Headset Options

Since the launch of voip phone system and bluetooth technology, there has been a tremendous growth in the hardware options of headsets. You can go with usb wired headset, or usb wireless headset in conjunction with softphones or applications. Or you can go with traditional phones with added EHS (electronic hook switch) which can help get rid of the bulky lifter. Keep in mind, with out the lifter, you will need an electronic hook switch cable in most case to send a ringer alert to the headset anytime the phone rings. With all the options with headset out there, give your phone vendor a call, so they can help you choose the correct one.

Network Security – when is it sufficient?

I had a customer asked me when is network security sufficient? That’s a tough and broad question, I thought. I really didn’t have a direct easy answer to this. It really depends on what kind of business you are in, what kind of information you are trying to protect. Depending on the business, I’m pretty sure there are legal that you need to take into considerations, such as medical offices, health care, and hospitals needs to be hippa compliant. With that being said, I have a minimum that I like to set in place for most offices, then when we are done, we realize there needed to be more security. For most office, I would recommend a minimum of antivirus software on each pc/devices/server, etc. I also think most office will need some kind of firewall/router in place with some kind of way to manage threat from outside. Then of course, blocks as many ports as possible from outside and make sure everyone have super strong password with some kind of system in place to make sure password security is enforce. I also highly recommend locking up server room/network closets, etc. That would be my minimum recommendation. If you can afford to do more, then you should do more.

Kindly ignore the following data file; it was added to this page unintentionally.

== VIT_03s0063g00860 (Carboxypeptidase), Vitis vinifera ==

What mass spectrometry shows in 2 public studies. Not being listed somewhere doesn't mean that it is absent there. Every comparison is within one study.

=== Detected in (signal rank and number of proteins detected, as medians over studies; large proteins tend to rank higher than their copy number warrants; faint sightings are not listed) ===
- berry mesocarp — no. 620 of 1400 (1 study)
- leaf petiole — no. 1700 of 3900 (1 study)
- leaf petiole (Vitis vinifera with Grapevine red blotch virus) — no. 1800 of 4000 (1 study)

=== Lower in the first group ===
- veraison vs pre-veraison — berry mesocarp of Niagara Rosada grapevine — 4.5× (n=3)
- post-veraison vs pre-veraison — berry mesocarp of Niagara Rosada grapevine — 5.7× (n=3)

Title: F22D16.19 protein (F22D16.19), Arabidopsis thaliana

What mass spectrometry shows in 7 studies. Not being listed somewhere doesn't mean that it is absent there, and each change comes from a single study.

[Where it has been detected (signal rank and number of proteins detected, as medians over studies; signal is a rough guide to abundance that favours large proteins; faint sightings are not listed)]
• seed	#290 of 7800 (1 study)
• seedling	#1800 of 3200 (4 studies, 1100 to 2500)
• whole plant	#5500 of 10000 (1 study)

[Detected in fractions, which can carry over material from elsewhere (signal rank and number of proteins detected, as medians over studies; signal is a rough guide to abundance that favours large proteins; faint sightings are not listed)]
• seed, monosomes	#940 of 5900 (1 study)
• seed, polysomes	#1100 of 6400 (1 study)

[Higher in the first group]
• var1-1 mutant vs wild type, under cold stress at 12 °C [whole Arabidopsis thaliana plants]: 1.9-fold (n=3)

NEC SL2100

Last week, I’ve ran into an issue with VOIP busy signal. After troubleshooting, I’ve realized that the system has run out of voip channel resource. The system was configure for 8 sip trunks and 10 voip phones. We had configure this system with the SL2100 Main Chassis / CPU combo package (0x0x0). By default, it comes with 8 VOIP channels. Each VOIP phone uses a channel and each sip trunk uses a channel. In short, if you needs 8 sip trunks, make sure you have double the amount of channels which is 16 voip channels allocated for the system.